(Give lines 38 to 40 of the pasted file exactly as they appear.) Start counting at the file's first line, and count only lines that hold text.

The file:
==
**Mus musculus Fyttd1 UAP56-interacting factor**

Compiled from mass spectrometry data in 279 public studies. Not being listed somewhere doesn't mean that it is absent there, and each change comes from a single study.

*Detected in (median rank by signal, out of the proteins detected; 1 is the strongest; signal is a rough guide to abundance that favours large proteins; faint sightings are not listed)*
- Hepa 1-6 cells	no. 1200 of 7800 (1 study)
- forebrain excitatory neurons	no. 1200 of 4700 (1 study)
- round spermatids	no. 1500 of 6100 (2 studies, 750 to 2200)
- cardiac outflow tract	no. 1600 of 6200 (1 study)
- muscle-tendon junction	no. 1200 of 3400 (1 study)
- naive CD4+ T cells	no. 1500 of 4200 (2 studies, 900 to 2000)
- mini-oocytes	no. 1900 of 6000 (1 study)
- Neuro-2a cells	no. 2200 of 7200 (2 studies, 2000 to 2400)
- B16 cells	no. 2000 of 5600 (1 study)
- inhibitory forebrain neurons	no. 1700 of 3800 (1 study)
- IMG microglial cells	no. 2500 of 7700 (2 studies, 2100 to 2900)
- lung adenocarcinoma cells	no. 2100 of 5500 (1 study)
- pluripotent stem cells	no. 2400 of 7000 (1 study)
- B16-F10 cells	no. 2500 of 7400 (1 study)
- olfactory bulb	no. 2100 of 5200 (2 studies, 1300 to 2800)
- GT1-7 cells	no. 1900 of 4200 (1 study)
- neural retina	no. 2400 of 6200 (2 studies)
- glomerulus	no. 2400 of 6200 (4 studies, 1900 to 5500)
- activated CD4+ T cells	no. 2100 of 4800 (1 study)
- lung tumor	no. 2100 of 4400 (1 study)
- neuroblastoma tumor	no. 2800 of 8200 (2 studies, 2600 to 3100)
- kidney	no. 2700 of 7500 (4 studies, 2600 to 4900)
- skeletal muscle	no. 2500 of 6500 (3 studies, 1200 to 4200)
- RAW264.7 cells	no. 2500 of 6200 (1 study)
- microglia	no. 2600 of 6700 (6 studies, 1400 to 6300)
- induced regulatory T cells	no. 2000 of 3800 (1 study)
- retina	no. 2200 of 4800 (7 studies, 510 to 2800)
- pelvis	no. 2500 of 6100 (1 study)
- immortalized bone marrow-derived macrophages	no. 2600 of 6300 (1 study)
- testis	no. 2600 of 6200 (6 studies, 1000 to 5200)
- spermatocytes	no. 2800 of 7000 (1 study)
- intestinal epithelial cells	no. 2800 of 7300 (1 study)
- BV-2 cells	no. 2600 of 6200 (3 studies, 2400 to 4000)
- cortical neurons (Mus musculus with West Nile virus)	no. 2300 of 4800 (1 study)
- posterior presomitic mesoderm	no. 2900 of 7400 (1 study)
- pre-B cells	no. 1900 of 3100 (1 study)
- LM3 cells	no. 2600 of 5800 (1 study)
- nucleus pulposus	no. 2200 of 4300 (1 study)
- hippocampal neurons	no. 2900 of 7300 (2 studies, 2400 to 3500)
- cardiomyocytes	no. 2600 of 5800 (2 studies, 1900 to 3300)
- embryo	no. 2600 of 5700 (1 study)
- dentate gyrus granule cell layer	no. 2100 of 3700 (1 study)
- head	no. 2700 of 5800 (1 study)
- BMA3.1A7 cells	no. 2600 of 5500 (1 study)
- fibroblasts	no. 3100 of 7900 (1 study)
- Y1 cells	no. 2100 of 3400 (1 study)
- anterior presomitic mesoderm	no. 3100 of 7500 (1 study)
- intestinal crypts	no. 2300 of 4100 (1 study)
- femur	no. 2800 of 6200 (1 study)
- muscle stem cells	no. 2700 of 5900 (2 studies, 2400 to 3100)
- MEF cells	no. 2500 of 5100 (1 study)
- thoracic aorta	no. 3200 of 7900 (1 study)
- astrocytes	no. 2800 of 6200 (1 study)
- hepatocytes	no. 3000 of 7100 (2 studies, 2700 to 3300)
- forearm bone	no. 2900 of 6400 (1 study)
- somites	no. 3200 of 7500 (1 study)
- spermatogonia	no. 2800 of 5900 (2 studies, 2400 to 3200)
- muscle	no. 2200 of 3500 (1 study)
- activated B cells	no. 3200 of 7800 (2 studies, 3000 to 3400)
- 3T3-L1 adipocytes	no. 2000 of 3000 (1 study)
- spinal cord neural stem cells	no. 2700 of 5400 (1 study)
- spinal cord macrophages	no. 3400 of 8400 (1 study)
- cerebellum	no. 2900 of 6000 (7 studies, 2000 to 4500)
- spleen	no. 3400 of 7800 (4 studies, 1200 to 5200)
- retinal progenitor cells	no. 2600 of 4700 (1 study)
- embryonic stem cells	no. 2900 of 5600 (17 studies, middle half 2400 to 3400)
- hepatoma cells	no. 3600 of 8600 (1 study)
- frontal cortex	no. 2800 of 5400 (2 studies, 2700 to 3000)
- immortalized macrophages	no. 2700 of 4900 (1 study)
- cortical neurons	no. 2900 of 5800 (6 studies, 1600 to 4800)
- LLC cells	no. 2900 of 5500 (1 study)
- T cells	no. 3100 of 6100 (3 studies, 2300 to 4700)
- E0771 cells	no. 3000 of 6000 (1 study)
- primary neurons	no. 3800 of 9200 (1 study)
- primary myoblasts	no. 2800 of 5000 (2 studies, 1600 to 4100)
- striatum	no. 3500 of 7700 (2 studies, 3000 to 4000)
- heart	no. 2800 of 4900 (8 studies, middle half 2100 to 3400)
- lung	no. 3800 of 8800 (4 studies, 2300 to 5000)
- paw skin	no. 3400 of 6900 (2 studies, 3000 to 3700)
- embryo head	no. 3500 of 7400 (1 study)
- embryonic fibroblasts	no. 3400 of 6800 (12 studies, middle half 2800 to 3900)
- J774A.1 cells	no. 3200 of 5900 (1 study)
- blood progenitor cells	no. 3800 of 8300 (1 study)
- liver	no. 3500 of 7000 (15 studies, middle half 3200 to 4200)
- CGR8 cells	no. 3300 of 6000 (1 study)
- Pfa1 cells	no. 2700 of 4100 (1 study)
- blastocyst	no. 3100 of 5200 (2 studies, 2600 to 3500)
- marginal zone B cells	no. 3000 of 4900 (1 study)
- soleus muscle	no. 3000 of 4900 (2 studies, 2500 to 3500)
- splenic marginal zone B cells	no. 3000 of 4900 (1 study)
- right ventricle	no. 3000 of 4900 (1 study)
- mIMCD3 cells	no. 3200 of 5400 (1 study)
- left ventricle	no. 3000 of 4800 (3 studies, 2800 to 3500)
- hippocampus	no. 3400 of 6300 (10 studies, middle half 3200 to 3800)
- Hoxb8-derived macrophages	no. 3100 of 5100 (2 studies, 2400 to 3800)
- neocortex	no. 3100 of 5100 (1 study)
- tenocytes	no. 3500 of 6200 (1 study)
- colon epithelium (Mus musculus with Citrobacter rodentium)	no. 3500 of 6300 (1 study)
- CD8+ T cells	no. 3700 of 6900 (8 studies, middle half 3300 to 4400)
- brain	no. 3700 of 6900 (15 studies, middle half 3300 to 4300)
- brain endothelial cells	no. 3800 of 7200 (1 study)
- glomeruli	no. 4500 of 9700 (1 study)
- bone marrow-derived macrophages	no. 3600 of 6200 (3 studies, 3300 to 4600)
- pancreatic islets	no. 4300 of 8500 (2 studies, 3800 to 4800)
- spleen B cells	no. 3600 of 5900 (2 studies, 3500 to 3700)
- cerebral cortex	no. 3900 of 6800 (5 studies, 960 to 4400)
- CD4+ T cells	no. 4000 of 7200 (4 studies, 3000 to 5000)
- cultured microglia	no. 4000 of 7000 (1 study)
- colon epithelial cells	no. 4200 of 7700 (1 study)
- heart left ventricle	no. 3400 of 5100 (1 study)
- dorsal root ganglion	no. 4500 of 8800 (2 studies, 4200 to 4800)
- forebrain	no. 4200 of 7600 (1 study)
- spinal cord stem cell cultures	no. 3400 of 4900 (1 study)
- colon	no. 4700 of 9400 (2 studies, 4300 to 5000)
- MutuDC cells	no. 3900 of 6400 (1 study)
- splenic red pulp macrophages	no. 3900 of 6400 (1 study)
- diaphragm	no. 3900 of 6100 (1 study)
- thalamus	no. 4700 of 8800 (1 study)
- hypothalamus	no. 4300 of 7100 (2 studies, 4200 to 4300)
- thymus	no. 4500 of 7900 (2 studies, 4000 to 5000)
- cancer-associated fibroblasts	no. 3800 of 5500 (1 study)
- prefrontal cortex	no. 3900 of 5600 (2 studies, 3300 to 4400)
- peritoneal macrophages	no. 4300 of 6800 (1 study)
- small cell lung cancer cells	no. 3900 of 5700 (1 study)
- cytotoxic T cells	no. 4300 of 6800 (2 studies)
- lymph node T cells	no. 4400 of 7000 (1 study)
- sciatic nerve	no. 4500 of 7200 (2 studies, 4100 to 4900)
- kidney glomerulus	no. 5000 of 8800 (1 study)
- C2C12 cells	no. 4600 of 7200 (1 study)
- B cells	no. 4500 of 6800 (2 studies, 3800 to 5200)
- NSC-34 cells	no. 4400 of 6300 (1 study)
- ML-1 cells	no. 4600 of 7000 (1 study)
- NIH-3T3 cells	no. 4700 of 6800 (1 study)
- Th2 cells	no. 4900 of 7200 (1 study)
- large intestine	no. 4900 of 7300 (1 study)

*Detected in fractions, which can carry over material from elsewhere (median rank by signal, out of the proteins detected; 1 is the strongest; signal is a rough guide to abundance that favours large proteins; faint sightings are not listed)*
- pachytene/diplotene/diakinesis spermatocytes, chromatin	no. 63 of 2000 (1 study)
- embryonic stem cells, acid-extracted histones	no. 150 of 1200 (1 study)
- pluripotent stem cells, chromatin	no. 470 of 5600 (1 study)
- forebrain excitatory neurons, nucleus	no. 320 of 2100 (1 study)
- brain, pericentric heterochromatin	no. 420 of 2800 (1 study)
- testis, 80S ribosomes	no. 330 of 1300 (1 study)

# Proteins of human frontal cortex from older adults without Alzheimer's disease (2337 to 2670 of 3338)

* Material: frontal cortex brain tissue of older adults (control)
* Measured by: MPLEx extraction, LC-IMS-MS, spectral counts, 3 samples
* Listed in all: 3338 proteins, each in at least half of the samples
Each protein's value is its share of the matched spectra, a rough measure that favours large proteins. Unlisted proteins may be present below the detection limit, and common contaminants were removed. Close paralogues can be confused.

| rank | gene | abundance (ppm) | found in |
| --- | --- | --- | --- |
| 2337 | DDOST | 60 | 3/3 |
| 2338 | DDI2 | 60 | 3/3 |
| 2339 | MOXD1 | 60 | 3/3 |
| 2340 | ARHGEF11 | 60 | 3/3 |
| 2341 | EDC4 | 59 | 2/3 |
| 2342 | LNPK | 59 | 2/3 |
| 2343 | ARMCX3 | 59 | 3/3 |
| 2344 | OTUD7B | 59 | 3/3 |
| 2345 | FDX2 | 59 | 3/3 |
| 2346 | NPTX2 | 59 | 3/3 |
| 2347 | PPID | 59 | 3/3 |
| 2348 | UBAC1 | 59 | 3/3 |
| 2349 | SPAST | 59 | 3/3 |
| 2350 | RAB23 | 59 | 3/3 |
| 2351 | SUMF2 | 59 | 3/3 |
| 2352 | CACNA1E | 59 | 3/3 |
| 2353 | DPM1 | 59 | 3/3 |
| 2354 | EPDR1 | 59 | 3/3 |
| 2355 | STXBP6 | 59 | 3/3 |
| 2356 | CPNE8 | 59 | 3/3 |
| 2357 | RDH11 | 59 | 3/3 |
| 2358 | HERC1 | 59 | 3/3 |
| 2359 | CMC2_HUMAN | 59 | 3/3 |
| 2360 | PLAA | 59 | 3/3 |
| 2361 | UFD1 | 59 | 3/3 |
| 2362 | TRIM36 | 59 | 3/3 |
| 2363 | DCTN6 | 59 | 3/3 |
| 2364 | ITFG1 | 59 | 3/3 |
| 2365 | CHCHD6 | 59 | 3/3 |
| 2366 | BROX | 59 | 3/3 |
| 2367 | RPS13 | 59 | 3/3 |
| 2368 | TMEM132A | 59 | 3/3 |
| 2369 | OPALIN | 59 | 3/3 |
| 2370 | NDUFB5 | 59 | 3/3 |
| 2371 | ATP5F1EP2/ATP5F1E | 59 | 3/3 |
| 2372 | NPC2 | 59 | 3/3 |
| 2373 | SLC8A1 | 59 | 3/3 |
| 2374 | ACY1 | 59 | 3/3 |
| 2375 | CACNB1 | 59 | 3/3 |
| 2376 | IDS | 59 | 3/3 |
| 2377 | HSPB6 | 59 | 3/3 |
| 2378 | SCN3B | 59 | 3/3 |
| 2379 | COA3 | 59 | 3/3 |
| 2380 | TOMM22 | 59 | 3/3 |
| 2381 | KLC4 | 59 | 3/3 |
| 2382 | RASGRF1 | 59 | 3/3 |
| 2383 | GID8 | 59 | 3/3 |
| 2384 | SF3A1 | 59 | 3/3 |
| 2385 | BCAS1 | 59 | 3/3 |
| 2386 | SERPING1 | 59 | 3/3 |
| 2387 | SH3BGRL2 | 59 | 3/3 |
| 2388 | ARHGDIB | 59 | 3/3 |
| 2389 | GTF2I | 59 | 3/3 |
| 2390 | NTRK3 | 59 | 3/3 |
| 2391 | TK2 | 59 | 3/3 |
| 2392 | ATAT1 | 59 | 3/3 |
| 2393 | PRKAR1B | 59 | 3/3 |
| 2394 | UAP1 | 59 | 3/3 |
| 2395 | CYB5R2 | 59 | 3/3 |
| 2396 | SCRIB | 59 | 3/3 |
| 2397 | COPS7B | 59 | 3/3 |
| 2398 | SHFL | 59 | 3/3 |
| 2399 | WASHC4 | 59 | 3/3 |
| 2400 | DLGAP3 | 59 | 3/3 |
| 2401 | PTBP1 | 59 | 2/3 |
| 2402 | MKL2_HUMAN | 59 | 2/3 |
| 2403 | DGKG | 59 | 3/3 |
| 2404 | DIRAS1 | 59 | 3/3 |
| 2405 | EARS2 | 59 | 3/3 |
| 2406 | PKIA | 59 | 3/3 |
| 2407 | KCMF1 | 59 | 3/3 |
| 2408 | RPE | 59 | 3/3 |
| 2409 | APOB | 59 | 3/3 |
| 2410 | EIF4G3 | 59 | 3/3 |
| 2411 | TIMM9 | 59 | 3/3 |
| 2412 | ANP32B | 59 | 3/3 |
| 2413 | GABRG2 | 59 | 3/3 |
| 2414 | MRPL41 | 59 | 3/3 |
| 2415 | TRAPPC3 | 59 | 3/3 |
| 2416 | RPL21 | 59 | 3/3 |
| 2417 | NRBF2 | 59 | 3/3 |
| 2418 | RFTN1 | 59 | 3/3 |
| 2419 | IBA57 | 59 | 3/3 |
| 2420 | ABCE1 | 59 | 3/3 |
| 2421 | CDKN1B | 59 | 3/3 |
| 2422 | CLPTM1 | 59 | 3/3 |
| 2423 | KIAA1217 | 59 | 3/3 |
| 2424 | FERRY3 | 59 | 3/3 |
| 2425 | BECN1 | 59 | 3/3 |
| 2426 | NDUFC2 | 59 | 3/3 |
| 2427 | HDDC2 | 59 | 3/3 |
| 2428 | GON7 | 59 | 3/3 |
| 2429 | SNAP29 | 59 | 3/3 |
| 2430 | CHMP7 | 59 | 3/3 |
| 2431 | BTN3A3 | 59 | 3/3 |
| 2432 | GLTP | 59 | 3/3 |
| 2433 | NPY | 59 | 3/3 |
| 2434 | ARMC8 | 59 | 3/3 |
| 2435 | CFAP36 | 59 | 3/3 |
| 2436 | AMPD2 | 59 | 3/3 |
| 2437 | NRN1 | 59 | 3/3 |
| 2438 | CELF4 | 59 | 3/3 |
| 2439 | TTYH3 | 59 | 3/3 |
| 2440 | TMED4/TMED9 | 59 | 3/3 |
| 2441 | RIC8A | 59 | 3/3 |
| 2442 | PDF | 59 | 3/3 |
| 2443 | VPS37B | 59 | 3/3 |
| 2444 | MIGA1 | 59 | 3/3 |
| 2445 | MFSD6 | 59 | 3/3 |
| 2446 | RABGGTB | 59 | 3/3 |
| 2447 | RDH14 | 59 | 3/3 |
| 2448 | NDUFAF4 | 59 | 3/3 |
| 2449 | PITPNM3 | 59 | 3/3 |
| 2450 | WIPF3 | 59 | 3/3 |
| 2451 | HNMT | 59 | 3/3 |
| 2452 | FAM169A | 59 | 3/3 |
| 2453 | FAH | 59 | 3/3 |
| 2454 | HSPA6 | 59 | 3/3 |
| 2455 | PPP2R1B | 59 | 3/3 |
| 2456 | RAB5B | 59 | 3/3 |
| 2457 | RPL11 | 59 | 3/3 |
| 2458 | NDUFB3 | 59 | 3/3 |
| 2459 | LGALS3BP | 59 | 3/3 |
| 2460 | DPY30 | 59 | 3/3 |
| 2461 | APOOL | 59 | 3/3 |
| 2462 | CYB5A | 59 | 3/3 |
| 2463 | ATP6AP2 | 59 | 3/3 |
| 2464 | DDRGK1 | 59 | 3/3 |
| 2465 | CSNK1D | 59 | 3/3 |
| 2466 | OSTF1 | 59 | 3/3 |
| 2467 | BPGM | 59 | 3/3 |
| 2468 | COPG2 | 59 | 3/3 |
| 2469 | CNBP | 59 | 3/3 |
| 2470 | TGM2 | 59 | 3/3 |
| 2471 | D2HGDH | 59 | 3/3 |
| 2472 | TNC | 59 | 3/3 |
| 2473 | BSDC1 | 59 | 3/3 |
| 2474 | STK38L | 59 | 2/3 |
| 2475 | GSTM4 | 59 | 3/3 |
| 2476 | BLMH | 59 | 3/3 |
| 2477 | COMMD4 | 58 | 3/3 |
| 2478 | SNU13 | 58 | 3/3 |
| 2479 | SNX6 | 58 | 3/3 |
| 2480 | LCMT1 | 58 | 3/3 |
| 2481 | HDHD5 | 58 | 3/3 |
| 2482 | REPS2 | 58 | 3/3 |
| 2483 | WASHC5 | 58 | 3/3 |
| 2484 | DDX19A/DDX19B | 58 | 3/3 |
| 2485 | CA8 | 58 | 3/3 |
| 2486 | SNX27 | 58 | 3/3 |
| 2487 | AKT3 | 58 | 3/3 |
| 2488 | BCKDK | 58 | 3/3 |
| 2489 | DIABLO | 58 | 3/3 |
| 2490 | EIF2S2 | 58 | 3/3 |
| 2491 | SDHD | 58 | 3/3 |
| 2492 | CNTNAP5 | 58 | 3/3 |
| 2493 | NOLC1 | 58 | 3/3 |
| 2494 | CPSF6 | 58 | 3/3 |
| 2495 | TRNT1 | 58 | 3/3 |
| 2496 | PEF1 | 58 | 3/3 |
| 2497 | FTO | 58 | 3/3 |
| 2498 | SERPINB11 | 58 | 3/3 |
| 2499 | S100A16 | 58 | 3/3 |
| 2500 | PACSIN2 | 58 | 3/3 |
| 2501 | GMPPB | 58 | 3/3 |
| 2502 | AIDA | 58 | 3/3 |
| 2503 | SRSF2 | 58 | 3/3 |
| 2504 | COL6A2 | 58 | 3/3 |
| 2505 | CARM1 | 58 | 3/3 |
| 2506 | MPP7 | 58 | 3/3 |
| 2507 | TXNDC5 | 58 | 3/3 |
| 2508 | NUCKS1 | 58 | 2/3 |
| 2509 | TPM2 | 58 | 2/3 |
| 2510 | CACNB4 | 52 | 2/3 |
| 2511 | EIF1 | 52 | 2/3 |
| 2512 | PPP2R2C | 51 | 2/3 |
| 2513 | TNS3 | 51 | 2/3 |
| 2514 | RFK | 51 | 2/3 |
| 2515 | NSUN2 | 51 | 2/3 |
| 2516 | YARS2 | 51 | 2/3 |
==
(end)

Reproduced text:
- posterior presomitic mesoderm	no. 2900 of 7400 (1 study)
- pre-B cells	no. 1900 of 3100 (1 study)
- LM3 cells	no. 2600 of 5800 (1 study)